Thursday, September 30, 2010

Eric Foner Interview about New Lincoln Book

Eric Foner, the well-respected historian who teaches at Columbia University, has recently written a book that focuses on Lincoln's views of slavery. Having focused on broad issues of slavery and emancipation in his recent book Forever Free, he now is focusing on Lincoln's personal views on the subject in a new book: The Fiery Trial: Abraham Lincoln and American Slavery.

There is an interview promoting the new book on Columbia's website, including video clips of Foner explaining some of his thoughts on Lincoln, including why he felt the book was a necessary addition to the Lincoln bookshelf. He also has a pretty good answer on one of the key 'what-if' Lincoln questions: What if Lincoln had lived into Reconstruction?

I don't know how much new ground there is for Foner to till in this topic, though his recent study writ large of Reconstruction might allow insights into some of Lincoln's contradictions on the subject. I have little doubt that the book is well written and worth reading for someone interested in reading about Lincoln and slavery for the first time.

House Where Lincoln('s Stuff) Slept for Sale

According to The LA Times, Louise Taper is selling her large mansion. Taper is well known in Lincoln circles as an avid collector of all things Lincoln, amassing a large and valuable collection over the years. She has been a huge supporter of The Abraham Lincoln Presidential Library and Museum in Springfield -- the museum's first temporary exhibit on the assassination was mostly drawn from her vast collection, as well as the Peterson House furniture owned by the Chicago History Museum (or whatever they're calling themselves this month).

Three years ago, she sold (some say at a reduced price) her collection to the museum, including several gems: a Lincoln hat, the gloves Lincoln wore the night he was assassinated, and the famous arithmetic book that has Lincoln's famous scribble: "Abraham Lincoln/ His hand and his pen/ He will be good/ But God knows when."

For years, this collection was housed in this mansion. Andrew Ferguson, in Land of Lincoln (which I've reviewed before), tells of his visit to the Taper residence to view the collection, including the gloves and the book. Now the Lincolniana has moved to Springfield, and evidently Taper is moving on as well.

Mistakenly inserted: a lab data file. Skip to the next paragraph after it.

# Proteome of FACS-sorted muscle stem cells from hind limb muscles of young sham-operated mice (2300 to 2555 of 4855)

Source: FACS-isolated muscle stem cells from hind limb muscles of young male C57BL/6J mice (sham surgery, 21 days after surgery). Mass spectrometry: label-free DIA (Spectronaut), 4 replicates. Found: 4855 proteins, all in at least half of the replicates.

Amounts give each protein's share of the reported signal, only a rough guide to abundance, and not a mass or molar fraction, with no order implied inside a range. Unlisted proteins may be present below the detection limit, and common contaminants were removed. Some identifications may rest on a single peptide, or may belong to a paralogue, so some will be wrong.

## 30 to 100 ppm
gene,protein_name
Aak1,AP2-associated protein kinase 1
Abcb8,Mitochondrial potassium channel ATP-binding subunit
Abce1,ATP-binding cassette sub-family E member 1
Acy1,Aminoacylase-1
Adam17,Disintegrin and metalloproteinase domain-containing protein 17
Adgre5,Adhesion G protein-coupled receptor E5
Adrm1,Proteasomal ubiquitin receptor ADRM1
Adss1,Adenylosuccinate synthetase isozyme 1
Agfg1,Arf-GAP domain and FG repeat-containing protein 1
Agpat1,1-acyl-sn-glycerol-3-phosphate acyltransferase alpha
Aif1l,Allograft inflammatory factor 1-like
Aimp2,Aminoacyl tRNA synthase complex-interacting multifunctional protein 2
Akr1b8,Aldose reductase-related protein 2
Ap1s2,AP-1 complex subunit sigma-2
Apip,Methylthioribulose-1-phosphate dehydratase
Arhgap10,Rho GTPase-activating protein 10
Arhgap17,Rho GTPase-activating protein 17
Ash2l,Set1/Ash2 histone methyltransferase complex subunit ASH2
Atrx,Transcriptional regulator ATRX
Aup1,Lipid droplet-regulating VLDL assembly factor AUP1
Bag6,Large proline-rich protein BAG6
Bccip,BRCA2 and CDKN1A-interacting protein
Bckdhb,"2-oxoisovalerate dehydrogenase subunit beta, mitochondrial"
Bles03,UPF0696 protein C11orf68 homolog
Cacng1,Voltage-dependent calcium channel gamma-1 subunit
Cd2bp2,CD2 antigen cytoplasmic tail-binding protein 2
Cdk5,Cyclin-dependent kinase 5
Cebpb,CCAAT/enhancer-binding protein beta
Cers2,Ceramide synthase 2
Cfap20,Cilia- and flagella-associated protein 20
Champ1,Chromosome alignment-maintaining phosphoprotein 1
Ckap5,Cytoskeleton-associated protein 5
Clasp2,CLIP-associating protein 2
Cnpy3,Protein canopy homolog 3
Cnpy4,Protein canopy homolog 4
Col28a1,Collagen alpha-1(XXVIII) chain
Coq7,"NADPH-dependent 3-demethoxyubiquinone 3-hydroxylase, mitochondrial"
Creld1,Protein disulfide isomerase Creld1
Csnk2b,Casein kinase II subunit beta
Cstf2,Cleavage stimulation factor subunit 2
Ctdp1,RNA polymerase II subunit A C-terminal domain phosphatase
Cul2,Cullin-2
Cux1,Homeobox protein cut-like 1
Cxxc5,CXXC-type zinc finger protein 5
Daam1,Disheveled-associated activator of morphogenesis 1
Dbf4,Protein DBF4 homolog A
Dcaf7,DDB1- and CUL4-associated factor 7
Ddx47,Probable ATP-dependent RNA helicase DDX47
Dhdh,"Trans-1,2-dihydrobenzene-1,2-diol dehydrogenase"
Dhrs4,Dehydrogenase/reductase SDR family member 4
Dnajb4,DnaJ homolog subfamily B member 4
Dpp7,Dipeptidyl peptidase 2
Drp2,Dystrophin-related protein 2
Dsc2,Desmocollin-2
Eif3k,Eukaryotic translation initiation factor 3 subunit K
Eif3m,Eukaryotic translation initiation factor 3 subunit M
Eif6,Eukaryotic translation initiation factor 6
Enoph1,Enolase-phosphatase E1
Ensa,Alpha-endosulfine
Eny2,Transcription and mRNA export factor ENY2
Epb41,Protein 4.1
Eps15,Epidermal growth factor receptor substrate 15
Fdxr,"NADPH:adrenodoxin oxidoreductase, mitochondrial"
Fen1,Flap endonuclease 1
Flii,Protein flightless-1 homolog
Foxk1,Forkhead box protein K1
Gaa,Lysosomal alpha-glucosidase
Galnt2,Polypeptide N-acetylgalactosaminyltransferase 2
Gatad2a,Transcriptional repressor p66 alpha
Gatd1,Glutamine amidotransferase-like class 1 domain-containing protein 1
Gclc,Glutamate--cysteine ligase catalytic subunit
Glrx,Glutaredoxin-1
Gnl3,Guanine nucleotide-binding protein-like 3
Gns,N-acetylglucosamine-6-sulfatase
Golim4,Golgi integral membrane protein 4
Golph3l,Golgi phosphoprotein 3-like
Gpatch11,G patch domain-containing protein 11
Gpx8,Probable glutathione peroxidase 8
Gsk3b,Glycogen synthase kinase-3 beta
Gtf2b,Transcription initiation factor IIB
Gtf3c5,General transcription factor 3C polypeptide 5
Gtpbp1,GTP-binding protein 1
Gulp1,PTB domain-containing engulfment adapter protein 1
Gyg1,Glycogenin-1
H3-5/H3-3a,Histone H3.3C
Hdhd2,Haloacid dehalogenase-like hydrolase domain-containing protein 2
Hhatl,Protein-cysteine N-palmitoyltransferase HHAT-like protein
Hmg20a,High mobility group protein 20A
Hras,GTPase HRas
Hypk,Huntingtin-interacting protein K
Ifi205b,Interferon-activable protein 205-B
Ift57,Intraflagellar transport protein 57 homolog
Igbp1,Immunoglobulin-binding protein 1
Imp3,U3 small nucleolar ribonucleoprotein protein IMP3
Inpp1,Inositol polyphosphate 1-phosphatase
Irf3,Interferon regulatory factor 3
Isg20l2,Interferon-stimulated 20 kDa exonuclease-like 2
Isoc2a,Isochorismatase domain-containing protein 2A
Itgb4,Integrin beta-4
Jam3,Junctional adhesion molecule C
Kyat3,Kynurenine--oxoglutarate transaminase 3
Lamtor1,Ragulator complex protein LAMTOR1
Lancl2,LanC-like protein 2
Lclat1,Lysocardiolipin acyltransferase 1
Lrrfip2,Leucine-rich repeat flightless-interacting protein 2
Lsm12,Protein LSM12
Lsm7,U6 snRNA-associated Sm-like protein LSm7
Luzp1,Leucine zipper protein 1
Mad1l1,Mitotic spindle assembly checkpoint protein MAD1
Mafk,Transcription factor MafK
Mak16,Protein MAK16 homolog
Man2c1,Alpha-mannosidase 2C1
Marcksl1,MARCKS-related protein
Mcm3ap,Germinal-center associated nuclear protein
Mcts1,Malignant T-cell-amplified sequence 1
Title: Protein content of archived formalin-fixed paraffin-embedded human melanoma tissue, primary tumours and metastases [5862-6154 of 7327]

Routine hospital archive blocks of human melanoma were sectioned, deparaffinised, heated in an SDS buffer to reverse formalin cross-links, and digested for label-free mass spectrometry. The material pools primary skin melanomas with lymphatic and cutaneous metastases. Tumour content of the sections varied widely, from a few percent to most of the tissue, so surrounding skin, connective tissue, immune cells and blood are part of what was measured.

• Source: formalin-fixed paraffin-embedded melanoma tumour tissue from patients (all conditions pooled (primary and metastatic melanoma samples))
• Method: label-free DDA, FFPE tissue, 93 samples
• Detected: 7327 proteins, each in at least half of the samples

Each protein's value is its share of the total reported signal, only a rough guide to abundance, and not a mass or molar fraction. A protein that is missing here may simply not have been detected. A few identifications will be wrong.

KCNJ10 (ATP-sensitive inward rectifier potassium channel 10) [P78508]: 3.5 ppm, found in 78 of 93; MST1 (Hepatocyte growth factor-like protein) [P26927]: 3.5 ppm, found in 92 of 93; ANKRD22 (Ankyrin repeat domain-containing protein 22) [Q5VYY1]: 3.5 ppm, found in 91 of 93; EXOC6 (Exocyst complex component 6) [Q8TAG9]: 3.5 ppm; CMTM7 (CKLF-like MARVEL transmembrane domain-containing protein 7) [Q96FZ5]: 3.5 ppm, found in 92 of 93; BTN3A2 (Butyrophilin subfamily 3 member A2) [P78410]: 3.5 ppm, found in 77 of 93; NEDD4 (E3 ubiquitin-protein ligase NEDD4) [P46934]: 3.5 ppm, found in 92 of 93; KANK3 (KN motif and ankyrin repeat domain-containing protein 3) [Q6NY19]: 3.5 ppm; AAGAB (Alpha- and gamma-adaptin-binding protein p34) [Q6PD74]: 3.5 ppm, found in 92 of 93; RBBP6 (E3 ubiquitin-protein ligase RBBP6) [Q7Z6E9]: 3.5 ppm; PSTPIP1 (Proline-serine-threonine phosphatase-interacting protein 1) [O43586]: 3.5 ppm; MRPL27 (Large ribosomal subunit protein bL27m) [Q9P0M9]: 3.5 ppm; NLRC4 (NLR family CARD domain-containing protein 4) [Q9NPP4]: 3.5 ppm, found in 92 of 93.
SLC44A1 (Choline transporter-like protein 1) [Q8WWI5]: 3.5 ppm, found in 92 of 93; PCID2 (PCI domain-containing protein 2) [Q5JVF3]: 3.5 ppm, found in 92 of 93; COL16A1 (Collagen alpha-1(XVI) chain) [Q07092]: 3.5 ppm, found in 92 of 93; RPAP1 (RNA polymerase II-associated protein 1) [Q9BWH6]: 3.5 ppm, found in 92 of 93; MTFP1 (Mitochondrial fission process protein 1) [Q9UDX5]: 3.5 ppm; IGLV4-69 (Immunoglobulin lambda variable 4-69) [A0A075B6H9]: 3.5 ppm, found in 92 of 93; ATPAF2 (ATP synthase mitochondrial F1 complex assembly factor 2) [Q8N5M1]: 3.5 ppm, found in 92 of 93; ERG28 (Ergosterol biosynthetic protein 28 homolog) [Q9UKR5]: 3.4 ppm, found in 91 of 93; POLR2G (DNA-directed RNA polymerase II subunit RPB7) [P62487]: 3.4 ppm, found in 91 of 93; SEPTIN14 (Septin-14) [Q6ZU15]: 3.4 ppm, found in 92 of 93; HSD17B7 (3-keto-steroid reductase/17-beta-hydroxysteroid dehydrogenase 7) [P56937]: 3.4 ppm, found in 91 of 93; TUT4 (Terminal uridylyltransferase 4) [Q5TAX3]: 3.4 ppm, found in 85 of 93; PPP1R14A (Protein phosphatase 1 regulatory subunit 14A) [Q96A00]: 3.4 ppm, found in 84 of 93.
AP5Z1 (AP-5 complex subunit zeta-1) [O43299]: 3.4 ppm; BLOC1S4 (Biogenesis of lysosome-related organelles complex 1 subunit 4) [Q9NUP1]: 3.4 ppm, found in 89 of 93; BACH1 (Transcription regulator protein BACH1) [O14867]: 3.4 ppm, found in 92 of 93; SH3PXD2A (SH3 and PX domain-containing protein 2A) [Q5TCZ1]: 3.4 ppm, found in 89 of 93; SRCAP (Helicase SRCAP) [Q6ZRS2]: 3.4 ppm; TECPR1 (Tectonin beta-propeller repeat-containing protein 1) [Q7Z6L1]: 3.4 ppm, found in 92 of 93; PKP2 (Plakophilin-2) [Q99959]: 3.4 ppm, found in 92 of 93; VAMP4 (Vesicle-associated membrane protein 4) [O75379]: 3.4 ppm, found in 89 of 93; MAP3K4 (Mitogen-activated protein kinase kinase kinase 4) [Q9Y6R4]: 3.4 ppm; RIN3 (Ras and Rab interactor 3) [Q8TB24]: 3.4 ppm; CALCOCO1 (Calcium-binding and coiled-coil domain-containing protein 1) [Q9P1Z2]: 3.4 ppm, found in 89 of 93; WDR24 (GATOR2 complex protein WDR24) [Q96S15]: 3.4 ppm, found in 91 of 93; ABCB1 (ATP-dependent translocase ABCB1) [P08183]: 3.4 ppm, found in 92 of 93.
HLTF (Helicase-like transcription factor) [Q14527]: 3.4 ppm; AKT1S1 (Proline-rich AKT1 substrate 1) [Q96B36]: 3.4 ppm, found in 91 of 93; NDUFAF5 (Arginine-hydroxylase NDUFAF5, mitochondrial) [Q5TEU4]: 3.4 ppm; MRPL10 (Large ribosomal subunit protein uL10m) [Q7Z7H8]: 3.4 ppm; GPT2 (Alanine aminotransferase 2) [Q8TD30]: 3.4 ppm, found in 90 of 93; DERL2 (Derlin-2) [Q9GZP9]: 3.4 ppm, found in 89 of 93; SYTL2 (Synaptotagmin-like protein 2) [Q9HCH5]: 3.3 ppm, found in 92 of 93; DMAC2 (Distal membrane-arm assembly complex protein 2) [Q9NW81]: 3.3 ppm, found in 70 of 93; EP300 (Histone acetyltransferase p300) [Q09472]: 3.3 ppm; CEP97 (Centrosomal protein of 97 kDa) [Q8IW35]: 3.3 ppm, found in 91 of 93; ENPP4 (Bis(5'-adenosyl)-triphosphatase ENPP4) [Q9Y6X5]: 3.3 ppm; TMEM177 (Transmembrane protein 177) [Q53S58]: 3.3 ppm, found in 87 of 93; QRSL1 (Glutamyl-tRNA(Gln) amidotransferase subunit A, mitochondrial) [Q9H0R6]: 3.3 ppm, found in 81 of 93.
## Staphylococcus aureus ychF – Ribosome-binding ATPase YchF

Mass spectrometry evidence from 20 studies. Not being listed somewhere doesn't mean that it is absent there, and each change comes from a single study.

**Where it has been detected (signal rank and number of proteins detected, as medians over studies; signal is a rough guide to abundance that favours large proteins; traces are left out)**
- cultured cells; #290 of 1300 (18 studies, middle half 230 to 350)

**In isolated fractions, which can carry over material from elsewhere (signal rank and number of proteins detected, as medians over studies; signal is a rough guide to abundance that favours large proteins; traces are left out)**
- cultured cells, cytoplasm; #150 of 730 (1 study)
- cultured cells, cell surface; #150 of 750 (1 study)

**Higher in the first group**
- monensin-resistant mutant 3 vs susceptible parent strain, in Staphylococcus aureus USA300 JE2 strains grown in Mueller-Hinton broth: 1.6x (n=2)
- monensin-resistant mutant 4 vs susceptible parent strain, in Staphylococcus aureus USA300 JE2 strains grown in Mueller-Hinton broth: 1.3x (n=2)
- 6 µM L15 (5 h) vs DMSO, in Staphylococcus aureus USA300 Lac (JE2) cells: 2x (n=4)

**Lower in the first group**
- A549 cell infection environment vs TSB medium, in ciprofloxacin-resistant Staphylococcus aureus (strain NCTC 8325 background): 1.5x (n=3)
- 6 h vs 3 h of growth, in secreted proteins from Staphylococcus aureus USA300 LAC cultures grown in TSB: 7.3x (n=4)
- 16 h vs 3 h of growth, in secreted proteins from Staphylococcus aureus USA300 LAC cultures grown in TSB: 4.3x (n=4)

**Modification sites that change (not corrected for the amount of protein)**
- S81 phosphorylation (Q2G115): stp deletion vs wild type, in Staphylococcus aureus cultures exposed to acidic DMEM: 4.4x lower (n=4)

Wednesday, September 29, 2010

New Lincoln Book

A new Lincoln-related book was released today, the second recent book focusing on the 1860 presidential election, which was a wild free-for-all, with no fewer than a dozen serious candidates for nominations and four candidates in the November election.

Year of Meteors: Stephen Douglas, Abraham Lincoln, and the Election that Brought on the Civil War by Douglas R. Egerton (Bloomsbury Press, hardcover, 416 pages)

Doris Kearns Goodwin's prize-winning Team of Rivals revealed to many that Lincoln faced several better known Republicans for the 1860 presidential nomination, before inviting several of them to serve in his cabinet after his election. It should come as no surprise that the Democratic nomination was just as fiercely contested -- so much so that the party actually split into regional factions, each nominating a candidate. Steven Douglas, who had worked tirelessly over the past decade to position himself as the front-runner (including his assertive chairmanship on the Senate committee on territories), had positioned himself as the only Democrat acceptable to both North and South, only to discover that he wasn't acceptable to both regions either.

This book has only gotten a couple of reviews today, but one is in The Wall Street Journal. It seems that Egerton focuses more on Douglas than Lincoln, which certainly is an accurate portrayal of the year 1860 -- Lincoln won the election, but Douglas was the central personality of the year.

John Waugh's Reelecting Lincoln offers an entertaining portrayal of the 1864 election. The 1860 contest was much more action packed, with plenty of tension and lots of big personalities. So Egerton has plenty of material to work with -- here's hoping that he does it justice.

Tuesday, September 7, 2010

New Blog on Statues and Monuments of Lincoln

While catching up on things Lincoln this evening -- after some time focused on other things, including a vacation -- I was pleased to discover a new Lincoln blog. "Lincolning," by Lincoln enthusiast Dave Wiegers, will focus statues and memorials dedicated to the 16th president.

Having corresponded with Dave occasionally since I began this blog, I know that Lincoln statuary has long been a passion. Currently, he is working on a book filled with photographs and information about Lincoln statues across the country. No doubt his blog will be filled with the insights gleaned from his travels and his photographer's eye.

I wish Dave all the best as he begins his blog and continues working on his book.